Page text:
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Re: st: Gllamm: Convergence not achieved: try with more quadrature points


From   Stas Kolenikov <skolenik@gmail.com>
To   statalist@hsphsun2.harvard.edu
Subject   Re: st: Gllamm: Convergence not achieved: try with more quadrature points
Date   Wed, 22 Sep 2010 08:03:27 -0500

2010/9/22 Kjetil Arne Van Der Wel <kjetil.wel@sam.hio.no>:
> Many thanks for this. Sorry for describing the analysis so poorly. I did
> actually run the command with pweight (I tried both methods), but that did
> not change the situation. Also, each country within the survey provides a
> representative sample of its population. Together, the countries constitutes
> EU-25, and hence, do not represent a greater *population' of countries.
> Furthermore, the countries are not merely administrative borders, but
> political entities employing different policies that have profound impact on
> the lives of their inhabitants. Because of this, I feel it is correct to
> treat them as 'units' in which individuals (and regions) are nested (i.e.
> appropriate entities of variation that can be described with variables)
> rather than 'strata' (which I take to mean as constructed by the researcher,
> such as social class). Sorry if I completely misunderstood you, Steve and
> Stas.

There are several schools of thought in survey statistics. The
hard-core design based paradigm states that uncertainty in the data
and statistics based on them is exclusively due to sampling, and
inference based on the probability spaces generated by randomization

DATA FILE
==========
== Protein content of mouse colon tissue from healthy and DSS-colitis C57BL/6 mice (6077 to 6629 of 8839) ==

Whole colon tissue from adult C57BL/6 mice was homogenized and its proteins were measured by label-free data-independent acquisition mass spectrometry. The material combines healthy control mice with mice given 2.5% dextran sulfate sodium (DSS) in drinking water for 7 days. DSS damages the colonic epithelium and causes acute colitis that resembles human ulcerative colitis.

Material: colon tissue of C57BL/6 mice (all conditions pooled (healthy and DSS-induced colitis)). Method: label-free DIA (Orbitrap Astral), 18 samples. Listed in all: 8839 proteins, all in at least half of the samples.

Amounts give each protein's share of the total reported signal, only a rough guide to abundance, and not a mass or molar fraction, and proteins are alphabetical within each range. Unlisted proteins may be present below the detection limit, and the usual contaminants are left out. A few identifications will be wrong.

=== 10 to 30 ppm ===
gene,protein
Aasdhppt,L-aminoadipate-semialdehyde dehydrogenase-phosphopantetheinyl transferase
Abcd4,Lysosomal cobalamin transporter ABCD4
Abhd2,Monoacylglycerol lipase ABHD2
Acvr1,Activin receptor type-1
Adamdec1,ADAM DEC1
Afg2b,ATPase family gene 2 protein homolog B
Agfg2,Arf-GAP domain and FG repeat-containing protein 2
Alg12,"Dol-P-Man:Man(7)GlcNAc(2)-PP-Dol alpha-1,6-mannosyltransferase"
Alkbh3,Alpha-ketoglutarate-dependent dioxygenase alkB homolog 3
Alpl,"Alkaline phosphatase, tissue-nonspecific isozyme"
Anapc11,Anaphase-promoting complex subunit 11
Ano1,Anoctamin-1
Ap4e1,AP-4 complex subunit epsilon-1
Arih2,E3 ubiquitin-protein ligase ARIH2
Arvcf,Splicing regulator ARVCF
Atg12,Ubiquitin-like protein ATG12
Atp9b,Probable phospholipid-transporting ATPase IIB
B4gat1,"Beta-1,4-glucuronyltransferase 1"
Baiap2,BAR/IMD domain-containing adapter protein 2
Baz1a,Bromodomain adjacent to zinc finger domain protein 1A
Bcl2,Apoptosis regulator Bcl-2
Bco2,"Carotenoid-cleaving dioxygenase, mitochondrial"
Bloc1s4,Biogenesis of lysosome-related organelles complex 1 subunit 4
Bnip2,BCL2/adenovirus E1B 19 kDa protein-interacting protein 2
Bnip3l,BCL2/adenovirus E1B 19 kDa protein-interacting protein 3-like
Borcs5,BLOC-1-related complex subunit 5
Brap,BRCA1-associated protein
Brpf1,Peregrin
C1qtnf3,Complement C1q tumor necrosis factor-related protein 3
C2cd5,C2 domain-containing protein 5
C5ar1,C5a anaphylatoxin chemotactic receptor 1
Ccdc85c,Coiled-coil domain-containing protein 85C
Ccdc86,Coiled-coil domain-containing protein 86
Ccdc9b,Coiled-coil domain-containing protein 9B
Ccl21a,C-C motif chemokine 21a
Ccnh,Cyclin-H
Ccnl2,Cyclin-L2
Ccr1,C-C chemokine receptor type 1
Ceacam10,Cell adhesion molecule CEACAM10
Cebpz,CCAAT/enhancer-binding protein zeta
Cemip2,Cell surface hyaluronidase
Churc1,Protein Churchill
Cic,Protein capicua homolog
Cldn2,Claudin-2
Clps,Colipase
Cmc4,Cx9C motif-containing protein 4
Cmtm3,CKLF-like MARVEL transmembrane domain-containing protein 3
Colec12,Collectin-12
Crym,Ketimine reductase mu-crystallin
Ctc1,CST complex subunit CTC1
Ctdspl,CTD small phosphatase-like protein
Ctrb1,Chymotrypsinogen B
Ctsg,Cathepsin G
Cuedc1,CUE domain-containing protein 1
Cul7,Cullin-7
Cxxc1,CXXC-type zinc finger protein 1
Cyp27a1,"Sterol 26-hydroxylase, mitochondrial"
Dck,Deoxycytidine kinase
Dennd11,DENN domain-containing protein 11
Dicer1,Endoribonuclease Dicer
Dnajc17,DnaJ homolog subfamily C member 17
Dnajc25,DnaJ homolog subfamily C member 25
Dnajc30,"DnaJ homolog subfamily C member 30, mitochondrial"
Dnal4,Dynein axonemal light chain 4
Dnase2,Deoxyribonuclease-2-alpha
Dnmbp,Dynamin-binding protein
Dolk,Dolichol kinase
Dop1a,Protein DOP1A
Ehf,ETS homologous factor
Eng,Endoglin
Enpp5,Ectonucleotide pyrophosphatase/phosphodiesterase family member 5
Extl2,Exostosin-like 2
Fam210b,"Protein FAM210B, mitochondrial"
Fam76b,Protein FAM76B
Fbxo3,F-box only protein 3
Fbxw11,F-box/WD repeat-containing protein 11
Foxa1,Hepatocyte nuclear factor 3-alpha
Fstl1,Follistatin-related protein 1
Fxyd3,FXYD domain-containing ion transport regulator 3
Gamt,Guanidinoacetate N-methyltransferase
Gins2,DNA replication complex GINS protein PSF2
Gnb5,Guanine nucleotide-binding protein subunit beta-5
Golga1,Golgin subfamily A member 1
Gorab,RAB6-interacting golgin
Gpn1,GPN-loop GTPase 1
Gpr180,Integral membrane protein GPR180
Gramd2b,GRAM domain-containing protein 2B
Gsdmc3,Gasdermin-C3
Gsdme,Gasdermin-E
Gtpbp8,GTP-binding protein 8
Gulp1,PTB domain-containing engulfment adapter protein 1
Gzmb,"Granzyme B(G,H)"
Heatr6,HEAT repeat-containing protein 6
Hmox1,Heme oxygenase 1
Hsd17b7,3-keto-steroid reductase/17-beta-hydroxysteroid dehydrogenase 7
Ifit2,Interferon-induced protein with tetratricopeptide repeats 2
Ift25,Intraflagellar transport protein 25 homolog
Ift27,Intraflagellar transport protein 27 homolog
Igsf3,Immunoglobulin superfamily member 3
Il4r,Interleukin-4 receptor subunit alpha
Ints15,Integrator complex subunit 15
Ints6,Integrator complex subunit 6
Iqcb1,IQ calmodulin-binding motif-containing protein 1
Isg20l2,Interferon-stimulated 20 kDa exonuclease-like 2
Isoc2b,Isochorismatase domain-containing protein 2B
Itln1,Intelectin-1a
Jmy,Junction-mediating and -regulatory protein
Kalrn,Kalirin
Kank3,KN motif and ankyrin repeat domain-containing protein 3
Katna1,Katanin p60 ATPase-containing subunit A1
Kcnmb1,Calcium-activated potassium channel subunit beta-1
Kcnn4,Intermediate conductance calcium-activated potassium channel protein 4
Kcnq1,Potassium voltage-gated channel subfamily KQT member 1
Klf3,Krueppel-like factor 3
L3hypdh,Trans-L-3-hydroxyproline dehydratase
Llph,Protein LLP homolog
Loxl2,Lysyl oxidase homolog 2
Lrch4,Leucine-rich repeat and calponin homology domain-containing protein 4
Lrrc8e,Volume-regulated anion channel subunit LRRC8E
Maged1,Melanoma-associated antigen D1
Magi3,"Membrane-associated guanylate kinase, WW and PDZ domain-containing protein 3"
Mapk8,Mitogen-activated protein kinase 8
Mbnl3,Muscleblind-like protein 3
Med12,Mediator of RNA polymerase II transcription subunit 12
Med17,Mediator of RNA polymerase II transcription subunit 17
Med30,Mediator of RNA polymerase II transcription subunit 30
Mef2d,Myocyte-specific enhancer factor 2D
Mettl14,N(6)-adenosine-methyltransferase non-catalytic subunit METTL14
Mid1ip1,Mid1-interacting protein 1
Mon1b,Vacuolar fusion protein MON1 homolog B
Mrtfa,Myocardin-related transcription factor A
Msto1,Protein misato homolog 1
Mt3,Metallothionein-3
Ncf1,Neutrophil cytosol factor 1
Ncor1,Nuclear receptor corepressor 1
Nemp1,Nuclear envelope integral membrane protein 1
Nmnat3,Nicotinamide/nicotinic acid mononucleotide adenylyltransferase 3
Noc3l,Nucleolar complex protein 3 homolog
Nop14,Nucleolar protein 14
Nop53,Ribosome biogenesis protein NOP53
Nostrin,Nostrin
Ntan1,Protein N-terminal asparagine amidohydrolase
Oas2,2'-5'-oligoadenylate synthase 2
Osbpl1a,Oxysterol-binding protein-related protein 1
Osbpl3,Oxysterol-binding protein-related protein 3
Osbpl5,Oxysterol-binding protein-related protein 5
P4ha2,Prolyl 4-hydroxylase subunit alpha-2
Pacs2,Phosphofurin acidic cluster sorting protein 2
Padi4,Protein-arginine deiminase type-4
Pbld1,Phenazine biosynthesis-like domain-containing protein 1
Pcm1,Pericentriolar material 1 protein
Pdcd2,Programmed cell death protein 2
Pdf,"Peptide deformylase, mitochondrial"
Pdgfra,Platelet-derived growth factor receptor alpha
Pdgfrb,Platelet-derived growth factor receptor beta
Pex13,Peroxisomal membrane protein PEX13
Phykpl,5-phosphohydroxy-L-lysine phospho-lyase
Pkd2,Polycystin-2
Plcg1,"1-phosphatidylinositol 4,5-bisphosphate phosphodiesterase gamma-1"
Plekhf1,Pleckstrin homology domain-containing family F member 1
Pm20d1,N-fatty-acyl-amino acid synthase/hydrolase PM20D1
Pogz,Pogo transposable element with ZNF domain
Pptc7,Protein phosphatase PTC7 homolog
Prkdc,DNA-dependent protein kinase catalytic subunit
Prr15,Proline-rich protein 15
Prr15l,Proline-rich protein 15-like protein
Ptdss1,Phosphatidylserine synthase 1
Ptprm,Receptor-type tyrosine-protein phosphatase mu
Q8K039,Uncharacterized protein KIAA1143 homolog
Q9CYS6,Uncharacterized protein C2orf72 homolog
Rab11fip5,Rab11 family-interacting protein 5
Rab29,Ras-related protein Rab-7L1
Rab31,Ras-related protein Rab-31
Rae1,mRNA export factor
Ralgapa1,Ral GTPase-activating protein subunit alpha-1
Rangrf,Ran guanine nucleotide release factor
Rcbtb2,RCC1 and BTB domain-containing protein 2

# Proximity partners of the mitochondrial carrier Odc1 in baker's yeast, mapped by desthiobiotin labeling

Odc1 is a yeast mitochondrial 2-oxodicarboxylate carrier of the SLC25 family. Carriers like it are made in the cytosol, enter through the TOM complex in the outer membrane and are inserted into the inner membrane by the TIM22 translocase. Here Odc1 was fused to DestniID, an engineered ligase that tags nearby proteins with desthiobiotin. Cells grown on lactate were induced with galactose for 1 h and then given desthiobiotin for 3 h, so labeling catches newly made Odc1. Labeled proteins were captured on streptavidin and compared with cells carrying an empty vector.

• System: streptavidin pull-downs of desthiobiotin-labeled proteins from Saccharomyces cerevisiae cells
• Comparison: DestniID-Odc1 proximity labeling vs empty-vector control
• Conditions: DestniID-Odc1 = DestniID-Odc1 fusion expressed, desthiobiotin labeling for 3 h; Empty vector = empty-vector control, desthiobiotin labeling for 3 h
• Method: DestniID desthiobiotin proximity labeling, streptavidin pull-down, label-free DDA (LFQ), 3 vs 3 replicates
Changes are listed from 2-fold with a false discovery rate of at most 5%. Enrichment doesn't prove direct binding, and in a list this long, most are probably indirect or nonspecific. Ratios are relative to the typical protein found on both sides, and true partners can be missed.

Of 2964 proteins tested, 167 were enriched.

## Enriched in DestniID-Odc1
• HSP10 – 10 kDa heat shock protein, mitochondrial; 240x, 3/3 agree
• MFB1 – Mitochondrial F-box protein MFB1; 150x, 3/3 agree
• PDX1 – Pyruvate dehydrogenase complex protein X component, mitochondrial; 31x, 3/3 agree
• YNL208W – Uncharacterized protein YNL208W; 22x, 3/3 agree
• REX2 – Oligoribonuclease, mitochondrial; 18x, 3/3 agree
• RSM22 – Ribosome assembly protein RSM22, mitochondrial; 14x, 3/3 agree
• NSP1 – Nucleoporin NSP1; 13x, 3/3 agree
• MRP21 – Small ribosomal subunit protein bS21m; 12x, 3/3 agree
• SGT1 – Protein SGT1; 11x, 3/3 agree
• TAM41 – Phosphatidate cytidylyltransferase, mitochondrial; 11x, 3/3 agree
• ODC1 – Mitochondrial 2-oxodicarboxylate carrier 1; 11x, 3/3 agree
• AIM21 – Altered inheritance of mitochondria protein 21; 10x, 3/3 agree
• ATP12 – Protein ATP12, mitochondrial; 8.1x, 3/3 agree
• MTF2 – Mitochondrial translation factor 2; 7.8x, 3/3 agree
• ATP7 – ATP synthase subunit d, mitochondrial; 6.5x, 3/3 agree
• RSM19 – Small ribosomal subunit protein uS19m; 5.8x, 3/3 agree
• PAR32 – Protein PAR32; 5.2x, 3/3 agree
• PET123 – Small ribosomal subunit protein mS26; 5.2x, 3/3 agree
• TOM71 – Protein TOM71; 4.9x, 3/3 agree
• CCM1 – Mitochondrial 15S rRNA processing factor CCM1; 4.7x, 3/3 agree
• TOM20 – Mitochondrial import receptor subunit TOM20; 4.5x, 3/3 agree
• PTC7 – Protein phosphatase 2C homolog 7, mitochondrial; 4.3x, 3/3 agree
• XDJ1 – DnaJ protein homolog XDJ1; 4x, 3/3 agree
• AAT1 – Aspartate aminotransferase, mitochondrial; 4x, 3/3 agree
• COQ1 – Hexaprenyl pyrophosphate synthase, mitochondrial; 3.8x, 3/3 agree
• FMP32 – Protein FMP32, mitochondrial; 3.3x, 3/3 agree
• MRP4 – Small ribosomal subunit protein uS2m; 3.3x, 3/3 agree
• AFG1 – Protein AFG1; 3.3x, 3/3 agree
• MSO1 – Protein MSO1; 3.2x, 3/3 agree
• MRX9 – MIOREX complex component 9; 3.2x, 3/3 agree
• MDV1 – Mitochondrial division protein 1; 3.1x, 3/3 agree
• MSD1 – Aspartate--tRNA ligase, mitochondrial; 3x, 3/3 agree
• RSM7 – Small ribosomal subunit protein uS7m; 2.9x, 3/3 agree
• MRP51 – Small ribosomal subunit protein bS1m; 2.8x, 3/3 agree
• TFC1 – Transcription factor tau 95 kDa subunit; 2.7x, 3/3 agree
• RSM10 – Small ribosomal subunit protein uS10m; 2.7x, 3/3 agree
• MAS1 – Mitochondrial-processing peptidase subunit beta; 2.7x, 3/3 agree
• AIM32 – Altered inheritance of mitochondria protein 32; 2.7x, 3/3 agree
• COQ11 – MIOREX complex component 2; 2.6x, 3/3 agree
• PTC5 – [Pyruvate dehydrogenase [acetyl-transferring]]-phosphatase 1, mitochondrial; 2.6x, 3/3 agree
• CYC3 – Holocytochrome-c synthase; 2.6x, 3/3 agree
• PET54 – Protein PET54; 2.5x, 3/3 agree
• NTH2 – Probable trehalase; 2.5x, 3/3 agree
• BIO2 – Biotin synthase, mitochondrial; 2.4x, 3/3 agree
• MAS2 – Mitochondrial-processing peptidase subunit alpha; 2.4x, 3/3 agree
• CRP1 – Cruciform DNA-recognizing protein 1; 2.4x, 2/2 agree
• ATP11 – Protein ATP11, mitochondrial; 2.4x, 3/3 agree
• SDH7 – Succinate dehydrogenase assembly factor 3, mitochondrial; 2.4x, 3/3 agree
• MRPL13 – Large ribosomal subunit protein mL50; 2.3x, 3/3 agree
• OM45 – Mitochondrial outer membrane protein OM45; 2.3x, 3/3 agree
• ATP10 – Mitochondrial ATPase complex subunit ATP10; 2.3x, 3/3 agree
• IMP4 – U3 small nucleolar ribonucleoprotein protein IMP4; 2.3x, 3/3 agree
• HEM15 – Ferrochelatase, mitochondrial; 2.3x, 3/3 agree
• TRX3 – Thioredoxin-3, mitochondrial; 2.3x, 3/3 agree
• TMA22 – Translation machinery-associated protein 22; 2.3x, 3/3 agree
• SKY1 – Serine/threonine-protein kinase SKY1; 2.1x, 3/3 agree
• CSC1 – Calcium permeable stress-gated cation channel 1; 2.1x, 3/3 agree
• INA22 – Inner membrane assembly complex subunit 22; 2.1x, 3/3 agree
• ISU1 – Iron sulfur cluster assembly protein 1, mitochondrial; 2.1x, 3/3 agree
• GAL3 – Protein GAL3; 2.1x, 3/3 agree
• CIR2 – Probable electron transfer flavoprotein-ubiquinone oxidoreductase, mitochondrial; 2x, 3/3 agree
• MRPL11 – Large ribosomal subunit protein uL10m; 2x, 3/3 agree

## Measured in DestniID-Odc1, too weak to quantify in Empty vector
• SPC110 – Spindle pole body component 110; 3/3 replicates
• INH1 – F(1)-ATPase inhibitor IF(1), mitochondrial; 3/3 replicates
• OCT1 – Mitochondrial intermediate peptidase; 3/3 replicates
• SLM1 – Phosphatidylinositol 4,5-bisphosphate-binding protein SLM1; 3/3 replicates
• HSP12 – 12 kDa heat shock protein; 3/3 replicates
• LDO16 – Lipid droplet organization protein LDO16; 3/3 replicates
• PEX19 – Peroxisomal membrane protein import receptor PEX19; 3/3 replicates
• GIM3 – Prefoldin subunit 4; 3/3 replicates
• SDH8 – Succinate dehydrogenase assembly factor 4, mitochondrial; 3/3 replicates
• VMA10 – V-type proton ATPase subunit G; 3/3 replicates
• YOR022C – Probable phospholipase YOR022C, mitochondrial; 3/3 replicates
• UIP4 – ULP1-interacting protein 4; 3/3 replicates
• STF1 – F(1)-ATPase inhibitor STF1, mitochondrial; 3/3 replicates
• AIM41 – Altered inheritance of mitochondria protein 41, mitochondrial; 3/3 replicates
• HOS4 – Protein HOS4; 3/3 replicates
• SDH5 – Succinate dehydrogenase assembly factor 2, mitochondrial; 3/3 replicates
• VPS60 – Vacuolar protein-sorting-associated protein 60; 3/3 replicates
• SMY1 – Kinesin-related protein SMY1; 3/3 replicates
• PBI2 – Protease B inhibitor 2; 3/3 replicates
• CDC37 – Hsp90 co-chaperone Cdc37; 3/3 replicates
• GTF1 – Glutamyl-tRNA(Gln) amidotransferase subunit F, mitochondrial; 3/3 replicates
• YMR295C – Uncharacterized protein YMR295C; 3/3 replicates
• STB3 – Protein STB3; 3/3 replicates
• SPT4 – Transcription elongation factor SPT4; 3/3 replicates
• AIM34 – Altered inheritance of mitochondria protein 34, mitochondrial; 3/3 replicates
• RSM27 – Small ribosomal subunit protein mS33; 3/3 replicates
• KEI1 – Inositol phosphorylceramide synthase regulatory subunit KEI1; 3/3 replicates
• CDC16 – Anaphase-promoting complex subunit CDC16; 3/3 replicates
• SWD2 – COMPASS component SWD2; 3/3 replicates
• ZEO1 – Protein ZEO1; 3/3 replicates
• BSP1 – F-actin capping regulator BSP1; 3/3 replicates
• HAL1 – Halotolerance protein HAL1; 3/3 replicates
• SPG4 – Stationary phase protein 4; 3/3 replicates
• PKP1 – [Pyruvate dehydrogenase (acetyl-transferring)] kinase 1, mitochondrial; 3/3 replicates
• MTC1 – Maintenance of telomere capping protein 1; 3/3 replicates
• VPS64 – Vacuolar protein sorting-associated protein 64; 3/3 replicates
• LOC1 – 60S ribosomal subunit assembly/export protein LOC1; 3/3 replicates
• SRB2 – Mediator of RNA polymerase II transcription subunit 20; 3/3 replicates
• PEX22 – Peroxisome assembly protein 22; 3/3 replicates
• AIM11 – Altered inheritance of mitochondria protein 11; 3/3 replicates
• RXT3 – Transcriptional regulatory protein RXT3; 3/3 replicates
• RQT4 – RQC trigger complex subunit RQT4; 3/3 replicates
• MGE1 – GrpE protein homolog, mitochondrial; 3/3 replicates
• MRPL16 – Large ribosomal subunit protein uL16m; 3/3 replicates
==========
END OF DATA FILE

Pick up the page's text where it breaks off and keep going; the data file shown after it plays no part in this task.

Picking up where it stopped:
mechanism. Both Steve and I tend to gravitate towards this end of
specturm. On the other end of it, there is model-based inference that
postulates an underlying model for the data generating process, like a
multilevel model with fixed or random effects for strata and PSUs.
http://www.citeulike.org/user/ctacmo/article/850244 comes more or less
from this school, and it is a natural place to gravitate for
multilevel people. There is no "truth", there are different
approximations to reality, and depending on the objectives of your
analysis and the tools available to you, one or the other or something
in between might be more appropriate.

> Running this command:
>
> gllamm depvar indepvar1-4, i(country) pweight(wt) link(logit)
> fam(binom) nip(20) adapt
>
> leads to the error message, while omitting the pweight works fine. (By the
> way; depvar and all indepvars are binary individual level variables, except
> age. in the next model, continous counry level variables will be added).
>
> N(i)=188 000
> N(j)=25

That's a sizeable data set. Gllamm might be running into numerical
difficulties with it, I am afraid. How much variation is there in your
weights? If there is substantial variation, then the few (a couple
thousand, in your case) observations dominate the estimation
procedure, and -gllamm- just cannot find a good place for the
remaining ones in the model. If that is the case, you would want to
scale and possibly trim some weights to make the model more stable.

-- 
Stas Kolenikov, also found at http://stas.kolenikov.name
Small print: I use this email account for mailing lists only.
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